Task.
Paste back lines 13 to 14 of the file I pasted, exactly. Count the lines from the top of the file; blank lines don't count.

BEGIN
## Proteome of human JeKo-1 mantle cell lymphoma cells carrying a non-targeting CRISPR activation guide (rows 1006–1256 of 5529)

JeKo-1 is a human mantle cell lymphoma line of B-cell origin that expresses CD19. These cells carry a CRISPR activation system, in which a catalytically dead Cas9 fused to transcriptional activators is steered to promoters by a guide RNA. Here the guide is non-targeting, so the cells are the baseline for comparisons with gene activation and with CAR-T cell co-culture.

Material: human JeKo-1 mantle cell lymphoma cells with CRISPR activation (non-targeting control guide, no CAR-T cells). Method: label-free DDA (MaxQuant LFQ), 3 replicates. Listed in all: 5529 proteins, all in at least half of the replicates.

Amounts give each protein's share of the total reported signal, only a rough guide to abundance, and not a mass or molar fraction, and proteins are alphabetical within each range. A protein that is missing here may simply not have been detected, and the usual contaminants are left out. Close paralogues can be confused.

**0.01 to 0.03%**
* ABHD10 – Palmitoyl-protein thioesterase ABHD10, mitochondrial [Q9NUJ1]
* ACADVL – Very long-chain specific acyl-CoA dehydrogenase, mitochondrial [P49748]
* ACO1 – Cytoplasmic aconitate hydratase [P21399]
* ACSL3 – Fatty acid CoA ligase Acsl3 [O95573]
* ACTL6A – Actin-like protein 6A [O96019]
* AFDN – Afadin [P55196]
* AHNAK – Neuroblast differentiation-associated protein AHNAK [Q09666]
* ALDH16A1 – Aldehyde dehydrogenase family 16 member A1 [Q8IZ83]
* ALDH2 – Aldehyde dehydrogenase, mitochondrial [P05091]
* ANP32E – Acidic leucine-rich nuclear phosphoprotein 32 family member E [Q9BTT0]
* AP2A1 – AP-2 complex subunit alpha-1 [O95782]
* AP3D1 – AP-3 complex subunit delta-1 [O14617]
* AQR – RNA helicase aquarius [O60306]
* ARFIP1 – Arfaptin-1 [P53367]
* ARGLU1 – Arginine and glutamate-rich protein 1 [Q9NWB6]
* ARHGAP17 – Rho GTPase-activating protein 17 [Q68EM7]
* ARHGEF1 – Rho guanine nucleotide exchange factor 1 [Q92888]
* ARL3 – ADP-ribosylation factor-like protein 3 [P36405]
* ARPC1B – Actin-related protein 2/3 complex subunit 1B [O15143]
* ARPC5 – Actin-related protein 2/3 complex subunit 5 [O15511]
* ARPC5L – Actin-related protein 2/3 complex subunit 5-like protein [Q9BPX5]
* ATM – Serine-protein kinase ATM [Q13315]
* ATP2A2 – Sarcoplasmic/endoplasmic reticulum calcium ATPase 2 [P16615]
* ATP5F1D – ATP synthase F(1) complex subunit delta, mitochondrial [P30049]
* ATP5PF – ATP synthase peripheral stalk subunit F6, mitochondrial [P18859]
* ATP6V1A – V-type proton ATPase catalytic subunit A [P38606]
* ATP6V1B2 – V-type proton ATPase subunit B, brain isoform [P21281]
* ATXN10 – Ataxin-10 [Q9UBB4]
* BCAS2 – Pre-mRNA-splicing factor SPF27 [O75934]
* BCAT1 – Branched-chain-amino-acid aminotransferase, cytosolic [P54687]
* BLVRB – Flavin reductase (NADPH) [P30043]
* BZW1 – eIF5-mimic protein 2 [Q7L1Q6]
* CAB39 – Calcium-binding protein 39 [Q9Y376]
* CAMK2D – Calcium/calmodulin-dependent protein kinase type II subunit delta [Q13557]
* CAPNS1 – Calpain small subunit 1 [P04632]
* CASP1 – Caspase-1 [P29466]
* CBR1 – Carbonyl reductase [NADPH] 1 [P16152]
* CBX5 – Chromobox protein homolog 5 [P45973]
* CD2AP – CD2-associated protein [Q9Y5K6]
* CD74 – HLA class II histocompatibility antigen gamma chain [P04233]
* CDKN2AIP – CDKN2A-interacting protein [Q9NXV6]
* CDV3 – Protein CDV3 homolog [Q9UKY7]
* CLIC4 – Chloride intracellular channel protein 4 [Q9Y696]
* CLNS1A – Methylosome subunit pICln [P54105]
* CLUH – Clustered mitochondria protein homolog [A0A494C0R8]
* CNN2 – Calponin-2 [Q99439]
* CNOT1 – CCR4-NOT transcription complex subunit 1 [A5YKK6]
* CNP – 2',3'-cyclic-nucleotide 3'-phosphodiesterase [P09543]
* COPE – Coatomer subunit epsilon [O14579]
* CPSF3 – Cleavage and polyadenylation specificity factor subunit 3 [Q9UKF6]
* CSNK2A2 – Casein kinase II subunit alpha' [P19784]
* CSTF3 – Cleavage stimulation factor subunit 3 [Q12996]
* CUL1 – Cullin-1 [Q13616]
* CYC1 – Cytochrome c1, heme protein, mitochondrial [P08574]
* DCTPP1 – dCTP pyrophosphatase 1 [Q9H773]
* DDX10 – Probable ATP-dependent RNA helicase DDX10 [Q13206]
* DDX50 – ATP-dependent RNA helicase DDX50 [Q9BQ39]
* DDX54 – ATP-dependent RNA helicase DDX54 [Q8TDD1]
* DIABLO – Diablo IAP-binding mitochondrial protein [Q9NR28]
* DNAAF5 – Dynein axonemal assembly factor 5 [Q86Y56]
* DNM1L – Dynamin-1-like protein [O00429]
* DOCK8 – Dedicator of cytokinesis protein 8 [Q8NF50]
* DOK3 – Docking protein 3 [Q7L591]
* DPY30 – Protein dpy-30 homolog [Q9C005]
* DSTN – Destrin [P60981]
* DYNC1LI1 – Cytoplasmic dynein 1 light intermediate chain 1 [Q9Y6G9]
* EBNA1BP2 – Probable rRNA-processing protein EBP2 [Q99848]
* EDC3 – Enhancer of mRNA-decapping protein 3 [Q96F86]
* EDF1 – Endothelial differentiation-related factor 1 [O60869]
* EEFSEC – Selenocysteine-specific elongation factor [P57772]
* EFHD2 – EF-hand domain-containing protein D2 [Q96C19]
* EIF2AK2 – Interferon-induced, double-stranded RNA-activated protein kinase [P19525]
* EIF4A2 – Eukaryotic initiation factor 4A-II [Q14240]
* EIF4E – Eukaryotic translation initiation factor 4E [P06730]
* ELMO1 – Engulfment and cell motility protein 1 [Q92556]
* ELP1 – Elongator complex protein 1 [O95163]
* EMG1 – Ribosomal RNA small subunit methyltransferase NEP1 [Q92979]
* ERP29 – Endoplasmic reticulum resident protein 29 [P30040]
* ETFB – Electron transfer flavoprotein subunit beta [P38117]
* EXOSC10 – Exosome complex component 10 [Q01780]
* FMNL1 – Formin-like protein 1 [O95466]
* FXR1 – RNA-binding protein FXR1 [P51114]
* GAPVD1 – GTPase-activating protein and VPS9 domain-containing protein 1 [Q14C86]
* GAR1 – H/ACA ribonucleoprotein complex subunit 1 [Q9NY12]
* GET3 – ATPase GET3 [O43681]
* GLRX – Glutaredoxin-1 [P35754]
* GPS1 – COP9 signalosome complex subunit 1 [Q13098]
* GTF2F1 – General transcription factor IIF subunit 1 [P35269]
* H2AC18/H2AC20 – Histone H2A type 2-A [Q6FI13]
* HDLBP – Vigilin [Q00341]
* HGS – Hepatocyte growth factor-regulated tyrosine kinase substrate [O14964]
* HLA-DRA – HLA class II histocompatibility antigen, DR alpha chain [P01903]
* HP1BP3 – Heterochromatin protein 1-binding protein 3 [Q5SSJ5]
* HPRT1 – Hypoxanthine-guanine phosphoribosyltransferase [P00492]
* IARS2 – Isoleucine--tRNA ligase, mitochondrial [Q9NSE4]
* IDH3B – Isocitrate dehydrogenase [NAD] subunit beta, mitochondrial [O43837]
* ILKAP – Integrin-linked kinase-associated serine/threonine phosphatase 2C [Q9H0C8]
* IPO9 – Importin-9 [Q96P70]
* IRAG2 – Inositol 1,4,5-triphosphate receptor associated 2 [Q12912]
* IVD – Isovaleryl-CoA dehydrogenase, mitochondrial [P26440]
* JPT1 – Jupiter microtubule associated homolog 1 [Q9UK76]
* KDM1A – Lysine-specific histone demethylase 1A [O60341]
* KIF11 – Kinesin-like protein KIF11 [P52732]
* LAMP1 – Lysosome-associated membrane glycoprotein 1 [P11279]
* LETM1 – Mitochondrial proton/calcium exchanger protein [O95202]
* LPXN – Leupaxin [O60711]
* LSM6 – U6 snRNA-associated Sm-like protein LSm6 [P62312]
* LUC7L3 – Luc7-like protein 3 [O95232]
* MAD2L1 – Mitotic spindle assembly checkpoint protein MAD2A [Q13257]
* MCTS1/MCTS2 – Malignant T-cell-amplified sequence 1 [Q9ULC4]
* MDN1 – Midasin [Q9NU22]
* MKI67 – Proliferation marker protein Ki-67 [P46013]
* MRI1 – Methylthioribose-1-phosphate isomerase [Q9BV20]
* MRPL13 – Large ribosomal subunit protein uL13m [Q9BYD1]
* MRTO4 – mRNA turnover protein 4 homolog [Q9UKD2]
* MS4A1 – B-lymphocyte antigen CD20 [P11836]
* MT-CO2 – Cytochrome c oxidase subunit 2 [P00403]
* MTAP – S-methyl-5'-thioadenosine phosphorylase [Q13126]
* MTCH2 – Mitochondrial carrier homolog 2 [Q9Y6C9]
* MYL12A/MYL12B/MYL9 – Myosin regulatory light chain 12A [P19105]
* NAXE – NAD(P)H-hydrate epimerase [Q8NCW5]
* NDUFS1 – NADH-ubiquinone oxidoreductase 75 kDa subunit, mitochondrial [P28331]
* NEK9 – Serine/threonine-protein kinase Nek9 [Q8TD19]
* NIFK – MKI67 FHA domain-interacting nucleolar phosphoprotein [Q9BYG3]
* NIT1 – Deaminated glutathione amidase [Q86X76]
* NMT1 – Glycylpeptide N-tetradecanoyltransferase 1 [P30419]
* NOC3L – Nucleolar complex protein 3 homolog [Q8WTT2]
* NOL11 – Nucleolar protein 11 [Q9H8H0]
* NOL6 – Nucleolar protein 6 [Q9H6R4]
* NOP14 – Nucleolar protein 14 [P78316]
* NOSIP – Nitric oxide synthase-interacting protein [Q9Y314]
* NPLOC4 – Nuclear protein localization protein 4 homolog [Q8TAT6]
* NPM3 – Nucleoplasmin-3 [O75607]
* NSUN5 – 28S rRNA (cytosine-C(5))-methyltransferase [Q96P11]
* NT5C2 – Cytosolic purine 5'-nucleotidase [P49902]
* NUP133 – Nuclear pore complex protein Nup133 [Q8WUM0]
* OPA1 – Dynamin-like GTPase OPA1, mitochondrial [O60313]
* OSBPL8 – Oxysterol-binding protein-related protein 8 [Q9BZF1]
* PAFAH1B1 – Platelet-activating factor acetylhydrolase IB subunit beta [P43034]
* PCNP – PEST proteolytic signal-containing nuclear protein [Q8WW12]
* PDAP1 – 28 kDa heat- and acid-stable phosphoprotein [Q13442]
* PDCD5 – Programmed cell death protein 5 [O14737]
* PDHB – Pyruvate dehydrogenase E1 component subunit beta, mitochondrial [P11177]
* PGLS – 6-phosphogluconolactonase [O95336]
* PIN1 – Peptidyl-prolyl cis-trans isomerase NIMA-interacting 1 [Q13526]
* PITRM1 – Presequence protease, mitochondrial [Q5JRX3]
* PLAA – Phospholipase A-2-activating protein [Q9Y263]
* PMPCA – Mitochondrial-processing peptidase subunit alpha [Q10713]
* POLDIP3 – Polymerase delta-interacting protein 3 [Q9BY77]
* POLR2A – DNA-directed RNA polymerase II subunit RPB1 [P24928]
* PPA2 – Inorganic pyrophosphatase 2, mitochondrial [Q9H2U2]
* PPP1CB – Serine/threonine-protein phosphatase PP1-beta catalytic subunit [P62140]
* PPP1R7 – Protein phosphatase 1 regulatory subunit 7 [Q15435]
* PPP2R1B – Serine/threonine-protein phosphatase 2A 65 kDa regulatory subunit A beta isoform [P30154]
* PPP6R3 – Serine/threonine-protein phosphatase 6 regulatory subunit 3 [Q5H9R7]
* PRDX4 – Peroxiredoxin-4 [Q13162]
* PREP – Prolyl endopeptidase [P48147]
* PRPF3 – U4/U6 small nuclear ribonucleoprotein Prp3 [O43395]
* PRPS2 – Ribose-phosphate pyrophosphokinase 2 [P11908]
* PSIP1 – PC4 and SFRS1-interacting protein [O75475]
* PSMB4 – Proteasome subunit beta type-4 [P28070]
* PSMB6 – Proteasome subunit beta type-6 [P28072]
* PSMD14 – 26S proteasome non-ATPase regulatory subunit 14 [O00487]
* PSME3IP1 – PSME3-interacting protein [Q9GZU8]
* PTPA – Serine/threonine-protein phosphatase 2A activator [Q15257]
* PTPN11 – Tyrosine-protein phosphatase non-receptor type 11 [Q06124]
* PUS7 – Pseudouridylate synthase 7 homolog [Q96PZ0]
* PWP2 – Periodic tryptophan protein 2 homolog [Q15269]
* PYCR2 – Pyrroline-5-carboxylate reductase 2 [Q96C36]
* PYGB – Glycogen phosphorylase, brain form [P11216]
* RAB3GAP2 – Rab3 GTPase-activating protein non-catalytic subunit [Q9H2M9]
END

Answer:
* ALDH16A1 – Aldehyde dehydrogenase family 16 member A1 [Q8IZ83]
* ALDH2 – Aldehyde dehydrogenase, mitochondrial [P05091]